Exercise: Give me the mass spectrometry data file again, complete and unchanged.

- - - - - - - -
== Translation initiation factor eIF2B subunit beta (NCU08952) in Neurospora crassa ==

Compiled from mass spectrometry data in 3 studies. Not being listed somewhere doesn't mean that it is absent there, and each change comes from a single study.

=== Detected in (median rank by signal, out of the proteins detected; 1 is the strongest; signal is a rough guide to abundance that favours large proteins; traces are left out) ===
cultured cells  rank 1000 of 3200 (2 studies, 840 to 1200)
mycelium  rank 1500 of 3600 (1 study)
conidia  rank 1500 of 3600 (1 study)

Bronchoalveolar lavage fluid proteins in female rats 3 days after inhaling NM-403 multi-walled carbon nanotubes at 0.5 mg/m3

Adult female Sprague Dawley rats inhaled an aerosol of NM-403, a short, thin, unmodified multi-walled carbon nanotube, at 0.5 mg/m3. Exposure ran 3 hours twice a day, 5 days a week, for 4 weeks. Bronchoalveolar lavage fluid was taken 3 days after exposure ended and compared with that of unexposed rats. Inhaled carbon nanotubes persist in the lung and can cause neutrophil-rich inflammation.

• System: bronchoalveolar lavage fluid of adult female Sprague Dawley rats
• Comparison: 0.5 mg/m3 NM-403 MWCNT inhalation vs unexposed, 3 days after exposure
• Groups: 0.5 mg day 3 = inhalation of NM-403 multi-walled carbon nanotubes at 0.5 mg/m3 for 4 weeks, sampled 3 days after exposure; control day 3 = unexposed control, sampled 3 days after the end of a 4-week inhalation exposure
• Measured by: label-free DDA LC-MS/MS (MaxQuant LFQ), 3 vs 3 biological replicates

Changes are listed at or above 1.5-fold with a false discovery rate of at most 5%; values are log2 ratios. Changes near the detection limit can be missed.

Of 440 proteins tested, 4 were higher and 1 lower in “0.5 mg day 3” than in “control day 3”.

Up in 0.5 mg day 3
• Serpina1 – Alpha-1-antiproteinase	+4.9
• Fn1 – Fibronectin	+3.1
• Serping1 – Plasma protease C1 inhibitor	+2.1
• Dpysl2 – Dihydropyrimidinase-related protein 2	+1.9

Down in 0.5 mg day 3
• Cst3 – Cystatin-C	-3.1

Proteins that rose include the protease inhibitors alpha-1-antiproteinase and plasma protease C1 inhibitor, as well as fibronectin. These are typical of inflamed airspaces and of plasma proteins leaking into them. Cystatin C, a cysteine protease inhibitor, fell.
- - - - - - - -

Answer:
== Translation initiation factor eIF2B subunit beta (NCU08952) in Neurospora crassa ==

Compiled from mass spectrometry data in 3 studies. Not being listed somewhere doesn't mean that it is absent there, and each change comes from a single study.

=== Detected in (median rank by signal, out of the proteins detected; 1 is the strongest; signal is a rough guide to abundance that favours large proteins; traces are left out) ===
cultured cells  rank 1000 of 3200 (2 studies, 840 to 1200)
mycelium  rank 1500 of 3600 (1 study)
conidia  rank 1500 of 3600 (1 study)

Bronchoalveolar lavage fluid proteins in female rats 3 days after inhaling NM-403 multi-walled carbon nanotubes at 0.5 mg/m3

Adult female Sprague Dawley rats inhaled an aerosol of NM-403, a short, thin, unmodified multi-walled carbon nanotube, at 0.5 mg/m3. Exposure ran 3 hours twice a day, 5 days a week, for 4 weeks. Bronchoalveolar lavage fluid was taken 3 days after exposure ended and compared with that of unexposed rats. Inhaled carbon nanotubes persist in the lung and can cause neutrophil-rich inflammation.

• System: bronchoalveolar lavage fluid of adult female Sprague Dawley rats
• Comparison: 0.5 mg/m3 NM-403 MWCNT inhalation vs unexposed, 3 days after exposure
• Groups: 0.5 mg day 3 = inhalation of NM-403 multi-walled carbon nanotubes at 0.5 mg/m3 for 4 weeks, sampled 3 days after exposure; control day 3 = unexposed control, sampled 3 days after the end of a 4-week inhalation exposure
• Measured by: label-free DDA LC-MS/MS (MaxQuant LFQ), 3 vs 3 biological replicates

Changes are listed at or above 1.5-fold with a false discovery rate of at most 5%; values are log2 ratios. Changes near the detection limit can be missed.

Of 440 proteins tested, 4 were higher and 1 lower in “0.5 mg day 3” than in “control day 3”.

Up in 0.5 mg day 3
• Serpina1 – Alpha-1-antiproteinase	+4.9
• Fn1 – Fibronectin	+3.1
• Serping1 – Plasma protease C1 inhibitor	+2.1
• Dpysl2 – Dihydropyrimidinase-related protein 2	+1.9

Down in 0.5 mg day 3
• Cst3 – Cystatin-C	-3.1

Proteins that rose include the protease inhibitors alpha-1-antiproteinase and plasma protease C1 inhibitor, as well as fibronectin. These are typical of inflamed airspaces and of plasma proteins leaking into them. Cystatin C, a cysteine protease inhibitor, fell.